For his part, Council of Europe head Rene Van der Linden said "We categorically reject the division of the Ukrainian leaders into pro-eastern and pro-western. The most important thing for them is to be elected as a result of free and democratic elections, and be vested with powers based on law."

Peace promised, army mentioned

Mr Yushchenko in Brussels promised Mr Barroso he will not use his security forces to disband parliament. But the Ukrainian president's repeated mentions that a military solution to the crisis is out of the question served to highlight the worst case scenario.

"[There are] two words I never use - 'risk' and 'violence'," Mr Barroso told press after relating Mr Yushchenko's promise. "What I mean is there's a political crisis, a serious political crisis, let's face facts."

Meanwhile, Ukrainian diplomacy abroad has been put in a tough spot: on one hand the foreign ministry is a presidential competency in Ukraine. But on the other hand it is the Yanukovych-dominated government that signs off diplomatic salary slips.

With journalists in Brussels on Tuesday given a Ukrainian press release printed on orange paper - the colour of the pro-Yushchenko camp - one Ukrainian official was asked which side Ukraine's EU embassy is on. "Don't ask me that, I am a diplomat," the Ukrainian contact said.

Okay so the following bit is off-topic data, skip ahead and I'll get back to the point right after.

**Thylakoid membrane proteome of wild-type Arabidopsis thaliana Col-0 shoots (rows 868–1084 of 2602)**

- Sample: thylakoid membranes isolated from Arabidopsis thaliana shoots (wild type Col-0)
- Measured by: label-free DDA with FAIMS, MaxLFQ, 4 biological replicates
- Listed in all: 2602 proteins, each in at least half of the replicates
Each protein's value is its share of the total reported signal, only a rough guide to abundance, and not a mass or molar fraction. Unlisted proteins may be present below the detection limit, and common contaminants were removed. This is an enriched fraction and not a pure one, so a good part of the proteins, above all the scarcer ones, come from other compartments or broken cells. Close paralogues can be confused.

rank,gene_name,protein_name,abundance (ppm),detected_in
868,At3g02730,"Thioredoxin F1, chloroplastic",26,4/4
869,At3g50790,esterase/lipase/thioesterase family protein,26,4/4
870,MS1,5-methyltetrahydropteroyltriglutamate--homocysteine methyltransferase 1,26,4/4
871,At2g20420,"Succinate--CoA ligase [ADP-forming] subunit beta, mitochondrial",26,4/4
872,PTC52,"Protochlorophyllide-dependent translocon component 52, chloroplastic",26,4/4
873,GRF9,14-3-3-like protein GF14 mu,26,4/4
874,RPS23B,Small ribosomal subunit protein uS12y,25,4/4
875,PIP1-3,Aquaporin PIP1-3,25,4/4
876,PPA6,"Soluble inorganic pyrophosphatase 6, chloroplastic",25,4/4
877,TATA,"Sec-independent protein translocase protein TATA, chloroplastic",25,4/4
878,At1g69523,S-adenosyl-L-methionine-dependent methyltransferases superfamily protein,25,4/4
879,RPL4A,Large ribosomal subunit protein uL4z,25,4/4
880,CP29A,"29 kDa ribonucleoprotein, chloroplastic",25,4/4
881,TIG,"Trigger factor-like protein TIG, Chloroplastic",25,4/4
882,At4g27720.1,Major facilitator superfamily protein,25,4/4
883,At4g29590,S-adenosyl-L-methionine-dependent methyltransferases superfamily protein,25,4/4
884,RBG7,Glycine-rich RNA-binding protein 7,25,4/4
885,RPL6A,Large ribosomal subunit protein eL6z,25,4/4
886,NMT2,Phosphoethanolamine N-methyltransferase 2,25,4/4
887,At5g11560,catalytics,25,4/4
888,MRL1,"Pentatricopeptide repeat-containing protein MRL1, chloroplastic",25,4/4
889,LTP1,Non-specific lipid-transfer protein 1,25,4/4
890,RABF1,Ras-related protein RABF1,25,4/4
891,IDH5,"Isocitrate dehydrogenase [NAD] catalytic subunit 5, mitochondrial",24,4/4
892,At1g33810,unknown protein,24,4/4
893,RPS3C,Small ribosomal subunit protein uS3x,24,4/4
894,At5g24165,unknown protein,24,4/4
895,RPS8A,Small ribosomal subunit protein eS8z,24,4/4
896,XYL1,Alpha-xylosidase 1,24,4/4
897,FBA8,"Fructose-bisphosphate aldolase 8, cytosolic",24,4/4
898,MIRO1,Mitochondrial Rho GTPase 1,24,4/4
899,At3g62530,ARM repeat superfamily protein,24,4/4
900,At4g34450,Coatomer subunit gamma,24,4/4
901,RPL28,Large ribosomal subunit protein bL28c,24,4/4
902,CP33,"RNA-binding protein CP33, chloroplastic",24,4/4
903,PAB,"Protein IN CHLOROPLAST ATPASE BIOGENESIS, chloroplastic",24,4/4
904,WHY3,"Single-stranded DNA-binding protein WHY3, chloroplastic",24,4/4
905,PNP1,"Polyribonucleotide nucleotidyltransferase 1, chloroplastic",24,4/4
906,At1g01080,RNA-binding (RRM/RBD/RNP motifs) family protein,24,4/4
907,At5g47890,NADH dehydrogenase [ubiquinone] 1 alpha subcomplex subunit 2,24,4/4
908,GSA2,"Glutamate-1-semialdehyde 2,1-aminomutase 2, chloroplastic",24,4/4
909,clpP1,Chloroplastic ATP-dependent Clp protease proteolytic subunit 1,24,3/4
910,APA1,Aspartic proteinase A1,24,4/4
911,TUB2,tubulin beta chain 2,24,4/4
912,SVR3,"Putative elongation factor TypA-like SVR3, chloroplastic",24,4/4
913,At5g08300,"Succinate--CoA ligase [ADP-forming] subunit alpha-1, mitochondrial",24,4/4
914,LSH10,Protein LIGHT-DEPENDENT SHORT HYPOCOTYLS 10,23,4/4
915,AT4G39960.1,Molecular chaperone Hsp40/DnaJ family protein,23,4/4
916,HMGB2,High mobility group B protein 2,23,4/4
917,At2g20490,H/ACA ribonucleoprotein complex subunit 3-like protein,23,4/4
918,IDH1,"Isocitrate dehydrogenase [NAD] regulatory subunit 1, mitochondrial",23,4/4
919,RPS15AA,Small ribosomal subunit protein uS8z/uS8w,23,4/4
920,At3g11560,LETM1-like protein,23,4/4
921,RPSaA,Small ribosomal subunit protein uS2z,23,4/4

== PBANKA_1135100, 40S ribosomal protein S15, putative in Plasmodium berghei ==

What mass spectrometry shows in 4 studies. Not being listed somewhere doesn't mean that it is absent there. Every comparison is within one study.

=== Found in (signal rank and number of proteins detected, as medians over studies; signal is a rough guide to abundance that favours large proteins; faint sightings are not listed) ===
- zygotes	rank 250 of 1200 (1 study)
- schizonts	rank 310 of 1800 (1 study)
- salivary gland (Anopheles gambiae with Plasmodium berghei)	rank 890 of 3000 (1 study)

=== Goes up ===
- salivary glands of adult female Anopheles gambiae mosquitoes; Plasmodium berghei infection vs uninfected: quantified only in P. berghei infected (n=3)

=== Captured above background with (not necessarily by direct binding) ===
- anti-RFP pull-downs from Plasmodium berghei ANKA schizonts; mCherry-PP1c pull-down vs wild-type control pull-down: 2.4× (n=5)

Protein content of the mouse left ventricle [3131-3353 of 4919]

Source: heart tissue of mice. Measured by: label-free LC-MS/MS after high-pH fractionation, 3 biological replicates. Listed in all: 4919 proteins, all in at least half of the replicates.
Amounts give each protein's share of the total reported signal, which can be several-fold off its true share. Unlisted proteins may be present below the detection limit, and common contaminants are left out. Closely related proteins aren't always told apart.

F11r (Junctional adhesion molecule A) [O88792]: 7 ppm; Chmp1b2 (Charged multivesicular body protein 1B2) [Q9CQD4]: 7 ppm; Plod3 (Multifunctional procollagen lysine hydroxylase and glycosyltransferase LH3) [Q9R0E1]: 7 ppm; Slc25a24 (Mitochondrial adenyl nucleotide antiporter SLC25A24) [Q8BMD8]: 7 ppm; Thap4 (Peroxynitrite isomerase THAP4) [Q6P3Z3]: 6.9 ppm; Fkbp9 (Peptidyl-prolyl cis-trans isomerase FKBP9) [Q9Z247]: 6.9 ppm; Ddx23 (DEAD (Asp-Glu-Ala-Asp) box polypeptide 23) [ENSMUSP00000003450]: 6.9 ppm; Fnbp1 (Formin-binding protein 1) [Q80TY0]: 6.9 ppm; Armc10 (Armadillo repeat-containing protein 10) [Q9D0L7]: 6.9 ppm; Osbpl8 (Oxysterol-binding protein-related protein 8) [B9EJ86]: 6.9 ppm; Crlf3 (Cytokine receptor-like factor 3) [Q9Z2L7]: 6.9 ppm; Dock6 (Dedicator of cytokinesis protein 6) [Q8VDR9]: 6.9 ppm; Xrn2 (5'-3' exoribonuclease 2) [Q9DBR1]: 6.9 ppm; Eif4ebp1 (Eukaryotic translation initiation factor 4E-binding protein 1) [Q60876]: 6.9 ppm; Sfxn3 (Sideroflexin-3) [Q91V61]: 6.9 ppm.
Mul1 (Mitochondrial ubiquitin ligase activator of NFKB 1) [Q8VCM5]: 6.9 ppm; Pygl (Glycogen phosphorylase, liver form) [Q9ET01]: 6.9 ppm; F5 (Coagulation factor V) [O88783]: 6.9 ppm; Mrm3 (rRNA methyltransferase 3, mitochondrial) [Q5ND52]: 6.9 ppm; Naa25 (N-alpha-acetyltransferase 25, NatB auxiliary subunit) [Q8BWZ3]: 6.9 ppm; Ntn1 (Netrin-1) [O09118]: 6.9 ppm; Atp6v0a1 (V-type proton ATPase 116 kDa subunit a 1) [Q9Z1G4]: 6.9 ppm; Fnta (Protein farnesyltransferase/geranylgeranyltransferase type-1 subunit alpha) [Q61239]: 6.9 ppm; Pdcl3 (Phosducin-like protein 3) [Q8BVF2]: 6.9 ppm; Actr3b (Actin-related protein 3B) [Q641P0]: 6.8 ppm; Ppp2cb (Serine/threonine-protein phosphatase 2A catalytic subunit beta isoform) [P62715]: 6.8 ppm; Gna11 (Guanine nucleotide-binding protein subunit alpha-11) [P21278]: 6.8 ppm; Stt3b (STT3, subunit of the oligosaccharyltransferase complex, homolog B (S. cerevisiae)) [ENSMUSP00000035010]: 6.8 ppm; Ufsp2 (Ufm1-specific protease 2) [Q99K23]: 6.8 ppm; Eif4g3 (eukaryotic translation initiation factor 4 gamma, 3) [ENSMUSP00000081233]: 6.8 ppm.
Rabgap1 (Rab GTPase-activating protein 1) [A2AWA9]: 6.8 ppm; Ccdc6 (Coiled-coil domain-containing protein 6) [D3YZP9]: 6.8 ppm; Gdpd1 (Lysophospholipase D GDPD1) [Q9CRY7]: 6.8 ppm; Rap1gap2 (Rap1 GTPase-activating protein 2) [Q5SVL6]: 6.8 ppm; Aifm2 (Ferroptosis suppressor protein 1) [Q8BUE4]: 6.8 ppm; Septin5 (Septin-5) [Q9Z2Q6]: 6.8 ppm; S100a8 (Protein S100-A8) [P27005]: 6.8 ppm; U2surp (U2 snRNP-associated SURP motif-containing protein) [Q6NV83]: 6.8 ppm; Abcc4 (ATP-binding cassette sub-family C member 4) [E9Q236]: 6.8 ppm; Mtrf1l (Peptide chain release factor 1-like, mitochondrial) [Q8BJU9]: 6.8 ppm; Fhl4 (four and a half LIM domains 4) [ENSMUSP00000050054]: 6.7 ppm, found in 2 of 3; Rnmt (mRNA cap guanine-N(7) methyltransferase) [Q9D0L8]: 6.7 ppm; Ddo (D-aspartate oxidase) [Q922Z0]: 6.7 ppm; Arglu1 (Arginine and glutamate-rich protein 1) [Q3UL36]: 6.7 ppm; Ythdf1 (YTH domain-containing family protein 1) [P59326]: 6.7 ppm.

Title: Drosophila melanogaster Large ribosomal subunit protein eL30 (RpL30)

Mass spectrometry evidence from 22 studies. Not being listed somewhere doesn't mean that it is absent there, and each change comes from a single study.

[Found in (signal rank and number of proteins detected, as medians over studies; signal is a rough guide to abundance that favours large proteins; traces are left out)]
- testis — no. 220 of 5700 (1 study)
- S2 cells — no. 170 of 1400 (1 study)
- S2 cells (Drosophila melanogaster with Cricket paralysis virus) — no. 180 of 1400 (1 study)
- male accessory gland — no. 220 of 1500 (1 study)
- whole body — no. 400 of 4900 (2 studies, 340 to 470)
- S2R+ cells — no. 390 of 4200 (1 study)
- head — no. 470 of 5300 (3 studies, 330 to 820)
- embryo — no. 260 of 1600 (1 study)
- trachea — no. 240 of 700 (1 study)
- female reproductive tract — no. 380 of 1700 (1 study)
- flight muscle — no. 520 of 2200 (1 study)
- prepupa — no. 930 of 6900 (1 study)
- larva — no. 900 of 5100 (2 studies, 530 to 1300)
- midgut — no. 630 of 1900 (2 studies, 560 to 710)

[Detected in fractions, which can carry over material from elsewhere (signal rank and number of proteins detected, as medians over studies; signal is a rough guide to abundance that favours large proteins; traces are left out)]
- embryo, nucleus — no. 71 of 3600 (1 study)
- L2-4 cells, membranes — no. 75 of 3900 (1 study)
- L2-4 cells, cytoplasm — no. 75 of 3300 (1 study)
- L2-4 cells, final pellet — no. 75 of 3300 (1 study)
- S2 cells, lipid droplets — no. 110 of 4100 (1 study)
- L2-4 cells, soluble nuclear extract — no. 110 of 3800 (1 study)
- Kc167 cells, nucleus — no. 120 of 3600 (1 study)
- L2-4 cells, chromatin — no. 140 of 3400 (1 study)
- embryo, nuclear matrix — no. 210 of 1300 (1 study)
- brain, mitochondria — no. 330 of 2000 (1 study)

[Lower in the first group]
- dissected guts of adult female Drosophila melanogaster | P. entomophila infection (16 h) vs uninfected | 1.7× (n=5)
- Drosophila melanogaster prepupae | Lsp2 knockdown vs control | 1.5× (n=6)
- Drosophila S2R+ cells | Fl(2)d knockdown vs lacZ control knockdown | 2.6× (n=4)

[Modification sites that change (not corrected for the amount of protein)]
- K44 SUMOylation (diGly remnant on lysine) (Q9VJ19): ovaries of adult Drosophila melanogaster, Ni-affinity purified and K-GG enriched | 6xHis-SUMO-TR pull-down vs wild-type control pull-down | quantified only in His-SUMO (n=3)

Slovakia's Fico goes to Russia

The Slovak prime minister, whose country currently chairs the EU council, will meet the Russian leader ahead of upcoming EU talks on Russia policy.

News in Brief

  1. Hungary plans to reinforce border fence against migrants
  2. France's highest court suspends burkini ban
  3. Greeks paid €1bn more in taxes in June
  4. Greek minister denounces EU letter on former statistics chief
  5. Turks seeking asylum in Greece may cause diplomatic row
  6. Merkel becomes digital resident of Estonia
  7. Report: VW will compensate US dealers with €1bln
  8. EU mulls making Google pay news media for content

Stakeholders' Highlights

  1. GoogleBrussels - home of beer, fries, chocolate and Google’s Public Policy Team - follow @GoogleBrussels
  2. HuaweiSeeds for the Future Programme to Bring Students from 50 countries to China for Much-Needed ICT Training
  3. EFASpain is not a democratic state. EFA expresses its solidarity to Arnaldo Otegi and EH Bildu
  4. UNICEFBoko Haram Violence in Lake Chad Region Leaves Children Displaced and Trapped
  5. HuaweiMaking Cities Smarter and Safer
  6. GoogleHow Google Makes Connections More Secure For Users
  7. EGBAThe EU Court of Justice Confirms the Application of Proportionality in Assessing Gambling Laws
  8. World VisionThe EU and Member States Must Not Use Overseas Aid for Promoting EU Interests
  9. Dialogue PlatformInterview: "There is a witch hunt against the Gulen Movement in Turkey"
  10. ACCAACCA Calls for ‘Future Looking’ Integrated Reporting Culture With IIRC and IAAER
  11. EURidNominate Your Favourite .eu or .ею Website for the .EU Web Awards 2016 Today!
  12. Dialogue PlatformAn Interview on Gulen Movement & Recent Coup Attempt in Turkey